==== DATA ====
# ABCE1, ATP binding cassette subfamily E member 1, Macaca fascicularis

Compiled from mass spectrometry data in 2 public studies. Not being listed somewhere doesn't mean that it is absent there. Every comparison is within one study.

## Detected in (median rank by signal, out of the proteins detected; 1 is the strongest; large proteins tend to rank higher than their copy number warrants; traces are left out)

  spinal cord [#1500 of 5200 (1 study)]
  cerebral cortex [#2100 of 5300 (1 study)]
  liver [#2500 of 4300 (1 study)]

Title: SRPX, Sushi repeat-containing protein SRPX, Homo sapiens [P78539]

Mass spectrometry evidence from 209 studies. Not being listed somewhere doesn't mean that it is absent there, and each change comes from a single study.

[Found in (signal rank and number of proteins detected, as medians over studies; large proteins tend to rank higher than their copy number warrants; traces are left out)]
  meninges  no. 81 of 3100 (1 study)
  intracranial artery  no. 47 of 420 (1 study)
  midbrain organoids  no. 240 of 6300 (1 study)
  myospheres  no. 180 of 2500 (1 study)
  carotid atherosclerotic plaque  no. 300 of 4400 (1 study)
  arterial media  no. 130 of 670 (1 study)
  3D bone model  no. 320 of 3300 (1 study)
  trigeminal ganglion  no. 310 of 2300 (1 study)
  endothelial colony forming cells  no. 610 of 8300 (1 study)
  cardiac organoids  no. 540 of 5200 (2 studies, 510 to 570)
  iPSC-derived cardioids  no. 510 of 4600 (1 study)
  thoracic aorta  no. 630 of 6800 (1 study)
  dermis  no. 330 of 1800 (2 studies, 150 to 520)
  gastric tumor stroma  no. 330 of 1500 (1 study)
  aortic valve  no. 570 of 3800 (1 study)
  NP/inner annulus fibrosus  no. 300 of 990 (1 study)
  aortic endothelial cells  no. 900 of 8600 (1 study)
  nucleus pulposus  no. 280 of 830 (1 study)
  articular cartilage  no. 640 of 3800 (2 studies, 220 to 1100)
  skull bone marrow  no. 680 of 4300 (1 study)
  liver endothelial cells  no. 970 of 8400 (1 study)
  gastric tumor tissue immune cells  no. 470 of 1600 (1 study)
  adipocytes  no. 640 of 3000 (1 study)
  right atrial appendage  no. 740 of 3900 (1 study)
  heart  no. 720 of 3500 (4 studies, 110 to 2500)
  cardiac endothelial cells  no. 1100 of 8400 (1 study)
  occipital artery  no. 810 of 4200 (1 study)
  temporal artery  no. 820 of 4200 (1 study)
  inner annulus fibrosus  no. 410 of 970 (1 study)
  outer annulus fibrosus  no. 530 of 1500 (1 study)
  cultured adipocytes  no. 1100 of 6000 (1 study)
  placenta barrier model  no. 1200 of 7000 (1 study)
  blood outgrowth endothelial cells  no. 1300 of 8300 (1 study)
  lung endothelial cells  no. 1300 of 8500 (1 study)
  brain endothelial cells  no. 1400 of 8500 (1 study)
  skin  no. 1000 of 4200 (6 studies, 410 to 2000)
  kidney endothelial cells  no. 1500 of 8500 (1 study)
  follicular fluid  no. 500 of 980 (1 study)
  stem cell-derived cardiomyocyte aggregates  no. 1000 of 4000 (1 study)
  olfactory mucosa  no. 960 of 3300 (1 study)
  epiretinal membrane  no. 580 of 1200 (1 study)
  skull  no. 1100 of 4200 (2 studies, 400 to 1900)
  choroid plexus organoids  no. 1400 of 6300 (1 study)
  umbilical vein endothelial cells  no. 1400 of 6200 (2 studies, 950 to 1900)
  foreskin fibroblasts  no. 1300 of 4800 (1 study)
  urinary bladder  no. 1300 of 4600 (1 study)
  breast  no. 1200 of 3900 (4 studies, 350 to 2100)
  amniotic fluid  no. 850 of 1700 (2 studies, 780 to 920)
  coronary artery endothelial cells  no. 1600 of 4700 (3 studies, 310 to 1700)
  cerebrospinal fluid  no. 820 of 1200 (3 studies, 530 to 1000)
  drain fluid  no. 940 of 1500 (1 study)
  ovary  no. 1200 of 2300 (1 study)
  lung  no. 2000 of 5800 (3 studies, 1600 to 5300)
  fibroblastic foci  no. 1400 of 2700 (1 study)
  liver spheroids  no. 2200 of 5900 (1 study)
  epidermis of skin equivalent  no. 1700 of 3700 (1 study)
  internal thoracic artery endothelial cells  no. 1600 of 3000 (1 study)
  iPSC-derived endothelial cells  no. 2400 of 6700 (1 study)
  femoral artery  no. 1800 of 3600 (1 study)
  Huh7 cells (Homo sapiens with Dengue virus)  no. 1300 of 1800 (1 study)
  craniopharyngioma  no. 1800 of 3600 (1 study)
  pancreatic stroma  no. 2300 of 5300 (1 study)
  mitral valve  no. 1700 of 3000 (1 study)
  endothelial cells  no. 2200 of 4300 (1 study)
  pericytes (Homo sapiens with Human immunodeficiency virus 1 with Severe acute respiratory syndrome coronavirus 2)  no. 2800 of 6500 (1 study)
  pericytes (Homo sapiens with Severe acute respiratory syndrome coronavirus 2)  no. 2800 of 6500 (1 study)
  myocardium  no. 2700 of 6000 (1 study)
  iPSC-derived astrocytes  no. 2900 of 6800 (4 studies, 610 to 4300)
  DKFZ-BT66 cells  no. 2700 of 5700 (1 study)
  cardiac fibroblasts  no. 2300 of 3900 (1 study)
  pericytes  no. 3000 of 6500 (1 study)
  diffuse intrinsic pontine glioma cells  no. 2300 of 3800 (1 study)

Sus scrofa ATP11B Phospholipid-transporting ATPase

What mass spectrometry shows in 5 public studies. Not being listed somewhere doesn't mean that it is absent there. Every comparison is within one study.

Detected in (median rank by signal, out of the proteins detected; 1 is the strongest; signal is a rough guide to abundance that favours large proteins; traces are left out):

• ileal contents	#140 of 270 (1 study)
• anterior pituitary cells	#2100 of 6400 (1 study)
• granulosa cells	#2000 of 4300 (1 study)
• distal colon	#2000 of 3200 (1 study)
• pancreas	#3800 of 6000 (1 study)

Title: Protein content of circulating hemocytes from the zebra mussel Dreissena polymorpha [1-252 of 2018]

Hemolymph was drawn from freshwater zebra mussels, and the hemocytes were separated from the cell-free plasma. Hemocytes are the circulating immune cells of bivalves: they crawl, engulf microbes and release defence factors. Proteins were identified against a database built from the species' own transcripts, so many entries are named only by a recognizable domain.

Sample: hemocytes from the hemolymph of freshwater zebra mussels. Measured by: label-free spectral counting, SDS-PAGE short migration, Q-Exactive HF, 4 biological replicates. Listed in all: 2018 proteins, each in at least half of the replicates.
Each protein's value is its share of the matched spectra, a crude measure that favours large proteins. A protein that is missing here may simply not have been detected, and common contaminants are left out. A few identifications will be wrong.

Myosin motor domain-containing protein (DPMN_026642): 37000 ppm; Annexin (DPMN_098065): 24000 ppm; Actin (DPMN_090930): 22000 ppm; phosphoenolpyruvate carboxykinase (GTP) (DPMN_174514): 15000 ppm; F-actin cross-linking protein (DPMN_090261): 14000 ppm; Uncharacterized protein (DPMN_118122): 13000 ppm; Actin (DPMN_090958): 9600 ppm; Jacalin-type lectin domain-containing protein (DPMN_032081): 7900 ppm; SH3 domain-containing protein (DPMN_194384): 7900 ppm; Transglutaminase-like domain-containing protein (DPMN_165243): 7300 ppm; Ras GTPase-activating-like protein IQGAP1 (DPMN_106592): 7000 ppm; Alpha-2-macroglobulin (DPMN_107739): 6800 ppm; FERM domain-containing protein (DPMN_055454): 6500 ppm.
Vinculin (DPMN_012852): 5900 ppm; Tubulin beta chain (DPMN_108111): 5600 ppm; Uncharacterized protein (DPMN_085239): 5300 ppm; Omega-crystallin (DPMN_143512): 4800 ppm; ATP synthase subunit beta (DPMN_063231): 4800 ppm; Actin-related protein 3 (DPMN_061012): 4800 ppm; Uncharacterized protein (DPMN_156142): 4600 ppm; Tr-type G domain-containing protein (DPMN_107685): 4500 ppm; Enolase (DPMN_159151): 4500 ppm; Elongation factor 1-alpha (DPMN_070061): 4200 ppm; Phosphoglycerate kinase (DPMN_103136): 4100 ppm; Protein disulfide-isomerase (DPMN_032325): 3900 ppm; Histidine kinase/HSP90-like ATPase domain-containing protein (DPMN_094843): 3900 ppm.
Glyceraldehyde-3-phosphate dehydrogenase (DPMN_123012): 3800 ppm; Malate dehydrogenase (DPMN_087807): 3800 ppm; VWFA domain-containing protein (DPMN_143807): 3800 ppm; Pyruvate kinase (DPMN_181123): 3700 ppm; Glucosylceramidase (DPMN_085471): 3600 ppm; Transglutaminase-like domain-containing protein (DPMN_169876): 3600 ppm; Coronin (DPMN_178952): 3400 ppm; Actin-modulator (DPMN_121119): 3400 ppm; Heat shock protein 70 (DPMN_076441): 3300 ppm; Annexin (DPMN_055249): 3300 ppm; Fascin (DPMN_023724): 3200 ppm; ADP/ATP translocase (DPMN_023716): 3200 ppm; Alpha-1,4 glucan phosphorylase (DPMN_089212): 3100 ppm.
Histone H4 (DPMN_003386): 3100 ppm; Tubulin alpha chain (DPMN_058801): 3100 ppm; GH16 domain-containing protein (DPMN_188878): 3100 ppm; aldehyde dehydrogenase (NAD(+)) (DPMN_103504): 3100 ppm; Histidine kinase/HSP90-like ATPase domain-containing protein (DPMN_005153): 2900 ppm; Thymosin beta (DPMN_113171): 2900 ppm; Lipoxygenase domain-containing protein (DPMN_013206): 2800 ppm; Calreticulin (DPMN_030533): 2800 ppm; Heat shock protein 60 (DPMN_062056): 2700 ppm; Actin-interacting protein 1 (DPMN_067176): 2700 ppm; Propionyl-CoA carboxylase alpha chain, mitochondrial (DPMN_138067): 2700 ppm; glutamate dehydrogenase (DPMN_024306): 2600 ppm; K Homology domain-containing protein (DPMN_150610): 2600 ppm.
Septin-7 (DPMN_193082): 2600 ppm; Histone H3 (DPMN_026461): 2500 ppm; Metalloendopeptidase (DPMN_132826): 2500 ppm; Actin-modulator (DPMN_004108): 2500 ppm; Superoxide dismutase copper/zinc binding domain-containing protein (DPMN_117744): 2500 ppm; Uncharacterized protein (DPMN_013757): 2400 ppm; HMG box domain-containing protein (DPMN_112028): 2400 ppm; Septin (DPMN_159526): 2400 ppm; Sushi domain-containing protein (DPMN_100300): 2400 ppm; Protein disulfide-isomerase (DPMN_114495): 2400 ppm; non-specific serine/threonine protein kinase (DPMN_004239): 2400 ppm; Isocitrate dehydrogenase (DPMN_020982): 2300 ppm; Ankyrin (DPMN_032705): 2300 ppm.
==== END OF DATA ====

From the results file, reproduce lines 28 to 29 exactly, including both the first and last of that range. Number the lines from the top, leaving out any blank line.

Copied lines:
  articular cartilage  no. 640 of 3800 (2 studies, 220 to 1100)
  skull bone marrow  no. 680 of 4300 (1 study)